September 2, 2016 report
New Xerox inkjet prints on a variety of items and surfaces
3-D printers have made headlines for several years, but now it appears that Xerox is still in the business of making cutting-edge 2-D printers. The new printer is approximately the size of a vending machine and uses inkjet technology to print directly onto a 3-D object that is placed (and strapped) inside of its cabinet. Xerox explains that this is possible because of advancements they have made with the print nozzles—each is approximately the width of a human hair and is capable of very accurately spraying for distances up to a quarter of an inch. This is what makes non-flat surface printing possible.
The printer is capable of printing designs on football helmets, or names and logos on such things as drinking bottles. It can print on glass, paper, metal, ceramic and possibly other materials, and can print at resolutions up to 1,200 DPI on objects as small as a bottle-cap. Xerox claims the printer can handle approximately 30 jobs per hour (depending on the object and the skill of the loader.)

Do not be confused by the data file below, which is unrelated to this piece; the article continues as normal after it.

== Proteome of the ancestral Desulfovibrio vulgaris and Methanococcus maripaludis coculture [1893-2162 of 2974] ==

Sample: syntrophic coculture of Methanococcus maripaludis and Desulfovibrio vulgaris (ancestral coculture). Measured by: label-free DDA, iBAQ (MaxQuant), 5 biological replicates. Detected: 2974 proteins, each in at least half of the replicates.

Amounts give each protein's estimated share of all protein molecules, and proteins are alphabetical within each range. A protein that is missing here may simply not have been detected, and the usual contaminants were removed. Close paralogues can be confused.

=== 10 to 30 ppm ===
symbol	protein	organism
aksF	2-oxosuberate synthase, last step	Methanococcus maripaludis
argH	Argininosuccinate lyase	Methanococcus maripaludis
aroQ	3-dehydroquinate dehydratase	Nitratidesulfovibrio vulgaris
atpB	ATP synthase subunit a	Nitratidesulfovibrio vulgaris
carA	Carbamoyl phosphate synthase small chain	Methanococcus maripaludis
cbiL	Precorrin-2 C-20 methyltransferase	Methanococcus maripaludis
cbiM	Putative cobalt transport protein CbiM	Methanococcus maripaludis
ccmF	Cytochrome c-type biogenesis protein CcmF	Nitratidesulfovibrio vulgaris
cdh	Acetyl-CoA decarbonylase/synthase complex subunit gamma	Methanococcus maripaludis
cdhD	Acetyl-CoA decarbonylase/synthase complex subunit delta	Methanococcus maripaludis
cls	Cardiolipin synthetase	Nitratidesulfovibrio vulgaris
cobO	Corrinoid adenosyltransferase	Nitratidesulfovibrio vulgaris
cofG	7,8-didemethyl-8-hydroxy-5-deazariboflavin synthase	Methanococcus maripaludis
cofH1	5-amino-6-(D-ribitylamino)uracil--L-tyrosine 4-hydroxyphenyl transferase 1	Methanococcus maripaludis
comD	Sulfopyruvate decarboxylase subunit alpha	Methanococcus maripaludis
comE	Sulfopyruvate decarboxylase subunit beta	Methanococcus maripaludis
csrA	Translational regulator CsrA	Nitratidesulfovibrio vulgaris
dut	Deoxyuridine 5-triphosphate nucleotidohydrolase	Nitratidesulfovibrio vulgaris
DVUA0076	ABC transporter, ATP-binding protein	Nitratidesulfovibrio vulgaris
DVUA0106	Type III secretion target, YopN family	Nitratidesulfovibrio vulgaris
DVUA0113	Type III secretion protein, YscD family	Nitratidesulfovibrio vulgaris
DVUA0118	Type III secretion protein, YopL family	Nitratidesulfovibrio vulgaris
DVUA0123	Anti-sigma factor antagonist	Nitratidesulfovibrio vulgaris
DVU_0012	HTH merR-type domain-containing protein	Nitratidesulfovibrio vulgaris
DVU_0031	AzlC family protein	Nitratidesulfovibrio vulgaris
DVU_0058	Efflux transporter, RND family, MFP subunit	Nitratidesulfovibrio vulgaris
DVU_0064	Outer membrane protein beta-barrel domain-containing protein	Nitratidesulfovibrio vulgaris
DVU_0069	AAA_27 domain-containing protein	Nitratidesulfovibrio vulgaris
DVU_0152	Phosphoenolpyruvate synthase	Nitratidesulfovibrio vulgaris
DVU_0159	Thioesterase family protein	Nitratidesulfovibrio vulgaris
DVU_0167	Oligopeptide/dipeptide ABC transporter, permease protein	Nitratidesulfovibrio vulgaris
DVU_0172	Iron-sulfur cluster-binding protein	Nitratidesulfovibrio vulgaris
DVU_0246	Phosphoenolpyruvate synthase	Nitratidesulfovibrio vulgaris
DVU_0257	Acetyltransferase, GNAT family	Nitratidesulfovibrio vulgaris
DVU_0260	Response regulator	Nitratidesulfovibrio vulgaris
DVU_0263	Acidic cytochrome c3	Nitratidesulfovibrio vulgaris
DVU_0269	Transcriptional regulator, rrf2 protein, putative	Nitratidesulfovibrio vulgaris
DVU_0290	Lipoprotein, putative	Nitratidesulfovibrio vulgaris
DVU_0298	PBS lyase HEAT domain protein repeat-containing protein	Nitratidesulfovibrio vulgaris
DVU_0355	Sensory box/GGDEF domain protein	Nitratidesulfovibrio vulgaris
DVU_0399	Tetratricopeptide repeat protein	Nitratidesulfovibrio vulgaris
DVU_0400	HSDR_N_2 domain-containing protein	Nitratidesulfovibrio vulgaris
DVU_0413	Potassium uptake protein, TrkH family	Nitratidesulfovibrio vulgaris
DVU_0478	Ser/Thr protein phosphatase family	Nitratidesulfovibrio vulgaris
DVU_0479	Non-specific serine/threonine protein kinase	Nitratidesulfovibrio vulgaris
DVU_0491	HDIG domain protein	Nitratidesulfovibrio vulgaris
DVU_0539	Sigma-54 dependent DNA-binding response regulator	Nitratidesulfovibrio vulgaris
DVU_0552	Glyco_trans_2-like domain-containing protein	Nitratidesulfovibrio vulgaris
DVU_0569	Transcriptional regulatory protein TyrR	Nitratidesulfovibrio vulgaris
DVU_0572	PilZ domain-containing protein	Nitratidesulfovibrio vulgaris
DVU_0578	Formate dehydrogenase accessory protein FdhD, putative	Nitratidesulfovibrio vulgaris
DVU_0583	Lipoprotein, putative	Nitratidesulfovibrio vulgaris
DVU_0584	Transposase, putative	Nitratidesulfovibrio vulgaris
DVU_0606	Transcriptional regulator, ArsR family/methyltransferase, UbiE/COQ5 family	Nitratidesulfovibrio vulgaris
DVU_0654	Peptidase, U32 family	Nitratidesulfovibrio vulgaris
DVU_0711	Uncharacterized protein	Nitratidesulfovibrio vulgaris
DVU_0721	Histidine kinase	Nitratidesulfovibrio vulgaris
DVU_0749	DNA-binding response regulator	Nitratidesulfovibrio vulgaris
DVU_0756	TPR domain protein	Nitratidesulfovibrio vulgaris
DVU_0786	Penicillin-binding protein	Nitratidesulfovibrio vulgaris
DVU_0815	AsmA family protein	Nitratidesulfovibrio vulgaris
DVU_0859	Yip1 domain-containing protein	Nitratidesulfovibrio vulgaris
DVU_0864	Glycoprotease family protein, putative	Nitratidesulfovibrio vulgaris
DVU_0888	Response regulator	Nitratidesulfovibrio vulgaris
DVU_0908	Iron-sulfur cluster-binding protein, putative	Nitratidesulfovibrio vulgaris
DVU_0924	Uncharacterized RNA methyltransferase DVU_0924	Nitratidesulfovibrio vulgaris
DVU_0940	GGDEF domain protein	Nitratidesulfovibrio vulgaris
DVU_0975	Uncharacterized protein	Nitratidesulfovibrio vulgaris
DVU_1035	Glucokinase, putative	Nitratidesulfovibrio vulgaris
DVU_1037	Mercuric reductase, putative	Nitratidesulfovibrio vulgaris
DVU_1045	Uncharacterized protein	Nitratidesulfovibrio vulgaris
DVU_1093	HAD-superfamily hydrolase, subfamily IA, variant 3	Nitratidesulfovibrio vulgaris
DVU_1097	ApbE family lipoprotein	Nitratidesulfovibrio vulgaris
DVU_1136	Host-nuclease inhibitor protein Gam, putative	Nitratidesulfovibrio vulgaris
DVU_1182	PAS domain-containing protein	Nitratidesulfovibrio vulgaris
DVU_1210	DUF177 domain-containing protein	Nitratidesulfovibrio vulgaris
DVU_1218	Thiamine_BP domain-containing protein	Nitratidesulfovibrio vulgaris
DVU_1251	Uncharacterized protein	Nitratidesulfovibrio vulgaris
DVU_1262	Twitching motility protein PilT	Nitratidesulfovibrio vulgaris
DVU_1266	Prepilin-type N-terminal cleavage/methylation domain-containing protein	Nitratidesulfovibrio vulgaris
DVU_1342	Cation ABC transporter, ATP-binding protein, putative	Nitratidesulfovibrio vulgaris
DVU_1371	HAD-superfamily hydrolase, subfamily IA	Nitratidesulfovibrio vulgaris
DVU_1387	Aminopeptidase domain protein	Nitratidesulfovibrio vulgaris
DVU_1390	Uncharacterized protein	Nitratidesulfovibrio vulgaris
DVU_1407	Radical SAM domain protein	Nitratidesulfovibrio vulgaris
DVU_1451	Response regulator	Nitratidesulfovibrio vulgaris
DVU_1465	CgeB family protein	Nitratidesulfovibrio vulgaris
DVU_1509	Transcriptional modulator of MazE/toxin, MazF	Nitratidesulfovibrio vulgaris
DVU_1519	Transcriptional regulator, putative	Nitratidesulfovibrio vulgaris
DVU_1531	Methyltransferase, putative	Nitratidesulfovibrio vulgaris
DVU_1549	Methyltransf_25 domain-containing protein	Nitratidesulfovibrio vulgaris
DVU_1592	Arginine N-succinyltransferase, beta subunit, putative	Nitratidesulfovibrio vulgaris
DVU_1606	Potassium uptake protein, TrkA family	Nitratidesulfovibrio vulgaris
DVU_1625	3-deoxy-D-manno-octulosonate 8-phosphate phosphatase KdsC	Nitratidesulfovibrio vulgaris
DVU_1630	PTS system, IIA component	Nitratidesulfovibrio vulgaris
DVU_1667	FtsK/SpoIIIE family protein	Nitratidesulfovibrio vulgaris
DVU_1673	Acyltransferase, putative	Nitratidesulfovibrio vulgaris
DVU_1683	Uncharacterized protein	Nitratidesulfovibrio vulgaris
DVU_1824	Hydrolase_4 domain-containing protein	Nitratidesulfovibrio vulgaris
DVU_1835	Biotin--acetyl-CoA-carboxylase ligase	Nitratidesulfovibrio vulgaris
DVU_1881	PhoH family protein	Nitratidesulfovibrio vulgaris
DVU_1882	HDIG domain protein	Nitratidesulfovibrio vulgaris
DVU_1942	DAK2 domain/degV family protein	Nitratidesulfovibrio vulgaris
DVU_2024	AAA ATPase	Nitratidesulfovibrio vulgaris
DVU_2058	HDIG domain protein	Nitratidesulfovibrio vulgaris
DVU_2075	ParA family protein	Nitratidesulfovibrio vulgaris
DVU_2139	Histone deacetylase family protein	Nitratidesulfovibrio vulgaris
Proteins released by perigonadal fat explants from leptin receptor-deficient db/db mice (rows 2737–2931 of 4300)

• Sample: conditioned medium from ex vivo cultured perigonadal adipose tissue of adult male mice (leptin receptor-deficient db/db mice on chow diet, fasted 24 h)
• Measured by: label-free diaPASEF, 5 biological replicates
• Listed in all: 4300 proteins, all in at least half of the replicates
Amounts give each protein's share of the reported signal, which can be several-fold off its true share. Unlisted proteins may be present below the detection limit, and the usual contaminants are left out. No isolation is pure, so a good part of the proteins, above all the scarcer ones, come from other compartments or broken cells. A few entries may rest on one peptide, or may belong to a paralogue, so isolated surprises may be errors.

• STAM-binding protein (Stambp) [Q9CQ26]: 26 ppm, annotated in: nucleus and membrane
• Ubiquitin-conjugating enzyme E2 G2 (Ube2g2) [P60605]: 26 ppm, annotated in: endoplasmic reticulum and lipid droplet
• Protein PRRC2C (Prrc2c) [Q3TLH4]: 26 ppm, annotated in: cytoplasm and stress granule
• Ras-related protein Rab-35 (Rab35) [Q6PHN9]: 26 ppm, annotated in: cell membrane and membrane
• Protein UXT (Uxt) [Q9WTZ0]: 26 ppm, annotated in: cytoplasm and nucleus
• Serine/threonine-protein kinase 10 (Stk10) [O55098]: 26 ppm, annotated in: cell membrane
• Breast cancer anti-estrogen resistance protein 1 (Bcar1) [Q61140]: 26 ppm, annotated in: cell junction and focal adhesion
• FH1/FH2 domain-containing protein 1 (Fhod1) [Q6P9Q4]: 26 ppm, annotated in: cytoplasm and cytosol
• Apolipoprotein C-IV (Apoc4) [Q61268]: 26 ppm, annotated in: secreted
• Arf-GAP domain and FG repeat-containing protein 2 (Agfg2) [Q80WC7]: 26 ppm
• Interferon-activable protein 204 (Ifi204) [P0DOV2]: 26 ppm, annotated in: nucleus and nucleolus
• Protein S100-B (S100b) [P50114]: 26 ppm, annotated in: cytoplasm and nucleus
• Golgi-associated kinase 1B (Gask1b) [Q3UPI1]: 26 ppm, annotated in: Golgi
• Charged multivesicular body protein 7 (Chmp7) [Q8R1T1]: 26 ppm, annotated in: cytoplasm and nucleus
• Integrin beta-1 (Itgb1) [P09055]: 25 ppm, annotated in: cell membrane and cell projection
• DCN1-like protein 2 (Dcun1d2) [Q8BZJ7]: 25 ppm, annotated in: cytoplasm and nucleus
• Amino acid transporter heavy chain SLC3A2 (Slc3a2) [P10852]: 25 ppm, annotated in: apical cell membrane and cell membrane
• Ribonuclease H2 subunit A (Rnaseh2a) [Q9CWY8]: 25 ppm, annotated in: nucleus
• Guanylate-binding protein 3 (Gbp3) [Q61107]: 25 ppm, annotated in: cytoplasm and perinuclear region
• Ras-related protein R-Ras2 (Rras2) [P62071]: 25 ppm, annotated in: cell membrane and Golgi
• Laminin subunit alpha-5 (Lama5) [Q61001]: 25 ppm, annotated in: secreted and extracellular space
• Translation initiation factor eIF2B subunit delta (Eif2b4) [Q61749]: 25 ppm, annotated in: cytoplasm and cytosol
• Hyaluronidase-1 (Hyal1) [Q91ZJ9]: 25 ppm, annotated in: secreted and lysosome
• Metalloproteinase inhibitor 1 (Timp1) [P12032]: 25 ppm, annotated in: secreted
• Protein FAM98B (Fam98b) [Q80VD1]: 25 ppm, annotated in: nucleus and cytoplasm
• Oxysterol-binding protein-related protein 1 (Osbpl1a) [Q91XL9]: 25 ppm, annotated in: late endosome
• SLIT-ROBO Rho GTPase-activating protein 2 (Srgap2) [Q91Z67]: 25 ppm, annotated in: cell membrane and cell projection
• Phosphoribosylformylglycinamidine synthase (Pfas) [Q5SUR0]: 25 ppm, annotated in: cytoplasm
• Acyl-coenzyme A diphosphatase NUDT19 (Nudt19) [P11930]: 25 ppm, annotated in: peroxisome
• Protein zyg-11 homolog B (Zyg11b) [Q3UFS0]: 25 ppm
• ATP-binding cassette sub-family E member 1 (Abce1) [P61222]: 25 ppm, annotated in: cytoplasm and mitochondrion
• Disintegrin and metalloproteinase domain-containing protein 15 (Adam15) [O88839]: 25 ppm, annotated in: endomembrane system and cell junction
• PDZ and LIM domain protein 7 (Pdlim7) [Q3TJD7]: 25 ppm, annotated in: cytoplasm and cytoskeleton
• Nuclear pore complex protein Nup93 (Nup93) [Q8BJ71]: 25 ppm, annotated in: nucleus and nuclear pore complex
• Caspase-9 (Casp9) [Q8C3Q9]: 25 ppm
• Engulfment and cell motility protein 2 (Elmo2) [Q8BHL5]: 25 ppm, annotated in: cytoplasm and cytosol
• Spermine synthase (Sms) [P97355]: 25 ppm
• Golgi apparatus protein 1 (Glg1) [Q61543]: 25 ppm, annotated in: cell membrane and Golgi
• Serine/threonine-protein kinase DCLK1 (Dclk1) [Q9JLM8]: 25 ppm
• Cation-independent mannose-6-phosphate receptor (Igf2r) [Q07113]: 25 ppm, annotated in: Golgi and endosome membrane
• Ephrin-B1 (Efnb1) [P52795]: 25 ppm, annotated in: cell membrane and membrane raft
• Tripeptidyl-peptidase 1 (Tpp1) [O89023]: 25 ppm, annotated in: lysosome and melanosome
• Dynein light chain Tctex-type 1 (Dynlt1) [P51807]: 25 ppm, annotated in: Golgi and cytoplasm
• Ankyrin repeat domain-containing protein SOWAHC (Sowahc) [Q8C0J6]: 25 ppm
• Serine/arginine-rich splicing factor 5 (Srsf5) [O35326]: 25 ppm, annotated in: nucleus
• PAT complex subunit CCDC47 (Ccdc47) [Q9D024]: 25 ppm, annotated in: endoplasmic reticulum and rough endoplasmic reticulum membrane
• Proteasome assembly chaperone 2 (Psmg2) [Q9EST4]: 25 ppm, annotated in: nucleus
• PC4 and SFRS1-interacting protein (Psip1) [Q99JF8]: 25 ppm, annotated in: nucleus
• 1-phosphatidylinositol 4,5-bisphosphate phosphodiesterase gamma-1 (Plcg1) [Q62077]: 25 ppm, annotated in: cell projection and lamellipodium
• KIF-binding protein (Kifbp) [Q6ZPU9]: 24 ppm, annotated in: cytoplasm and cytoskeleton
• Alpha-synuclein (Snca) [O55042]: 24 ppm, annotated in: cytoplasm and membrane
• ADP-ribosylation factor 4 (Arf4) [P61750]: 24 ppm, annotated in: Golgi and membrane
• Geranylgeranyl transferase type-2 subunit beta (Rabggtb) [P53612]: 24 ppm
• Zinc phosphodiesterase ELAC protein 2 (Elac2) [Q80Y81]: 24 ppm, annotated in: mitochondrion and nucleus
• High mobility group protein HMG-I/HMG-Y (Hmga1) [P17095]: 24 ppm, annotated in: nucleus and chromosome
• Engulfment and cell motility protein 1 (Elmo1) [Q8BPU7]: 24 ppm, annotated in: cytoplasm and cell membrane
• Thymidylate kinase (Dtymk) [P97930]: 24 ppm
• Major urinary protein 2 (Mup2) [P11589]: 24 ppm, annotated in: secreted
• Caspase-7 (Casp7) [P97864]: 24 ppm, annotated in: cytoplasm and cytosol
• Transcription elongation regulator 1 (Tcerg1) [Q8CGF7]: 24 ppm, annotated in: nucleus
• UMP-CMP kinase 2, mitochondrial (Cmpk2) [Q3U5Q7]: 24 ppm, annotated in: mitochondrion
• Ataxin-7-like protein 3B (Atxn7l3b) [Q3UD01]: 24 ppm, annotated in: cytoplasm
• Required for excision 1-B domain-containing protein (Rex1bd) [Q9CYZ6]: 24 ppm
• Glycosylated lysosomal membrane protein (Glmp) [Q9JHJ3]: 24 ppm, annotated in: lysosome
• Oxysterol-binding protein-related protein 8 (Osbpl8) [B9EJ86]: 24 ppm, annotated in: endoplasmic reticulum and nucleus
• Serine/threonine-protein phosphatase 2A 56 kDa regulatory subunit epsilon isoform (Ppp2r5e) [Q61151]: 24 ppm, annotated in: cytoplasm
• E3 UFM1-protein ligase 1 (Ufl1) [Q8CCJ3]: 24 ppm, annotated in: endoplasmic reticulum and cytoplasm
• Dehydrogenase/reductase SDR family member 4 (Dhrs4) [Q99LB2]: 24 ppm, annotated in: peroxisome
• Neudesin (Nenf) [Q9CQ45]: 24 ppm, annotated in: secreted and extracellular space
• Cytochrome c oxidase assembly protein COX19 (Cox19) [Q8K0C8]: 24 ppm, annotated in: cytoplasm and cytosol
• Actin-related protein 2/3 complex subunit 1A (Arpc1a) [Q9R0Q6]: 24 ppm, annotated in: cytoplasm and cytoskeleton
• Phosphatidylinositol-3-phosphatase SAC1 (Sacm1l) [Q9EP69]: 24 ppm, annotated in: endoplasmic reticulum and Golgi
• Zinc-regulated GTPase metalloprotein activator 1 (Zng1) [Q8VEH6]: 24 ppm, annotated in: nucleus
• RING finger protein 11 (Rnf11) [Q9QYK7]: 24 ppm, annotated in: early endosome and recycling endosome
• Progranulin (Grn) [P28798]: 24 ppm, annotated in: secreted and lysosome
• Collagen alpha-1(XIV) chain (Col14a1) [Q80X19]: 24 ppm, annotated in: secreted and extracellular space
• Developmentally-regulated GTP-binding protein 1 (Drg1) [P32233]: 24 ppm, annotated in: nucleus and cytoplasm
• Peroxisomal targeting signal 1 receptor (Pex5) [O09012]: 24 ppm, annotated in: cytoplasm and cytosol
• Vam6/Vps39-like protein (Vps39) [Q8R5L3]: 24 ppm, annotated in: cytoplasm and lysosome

Xerox is clearly aiming its new printer at the manufacturing market, as the $145,000 cost per unit is far too high for most small shops or users at home. The company actually sold the demo it was showing at the fair to a U.K.-based printing company, suggesting they plan to sell the printers directly to customers on an individual basis—this further suggests that some parts of the printer (such as the cabinet) may be customizable to allow for printing on larger objects. There is also the implication that such printers may find niche makers as well, such as sports stadiums offering on-site printing of personalized gear. Notably, Xerox is not the only printer maker branching out into direct printing. Companies such as Resolute DTG, Roland DG and Mimaki have all announced similar systems.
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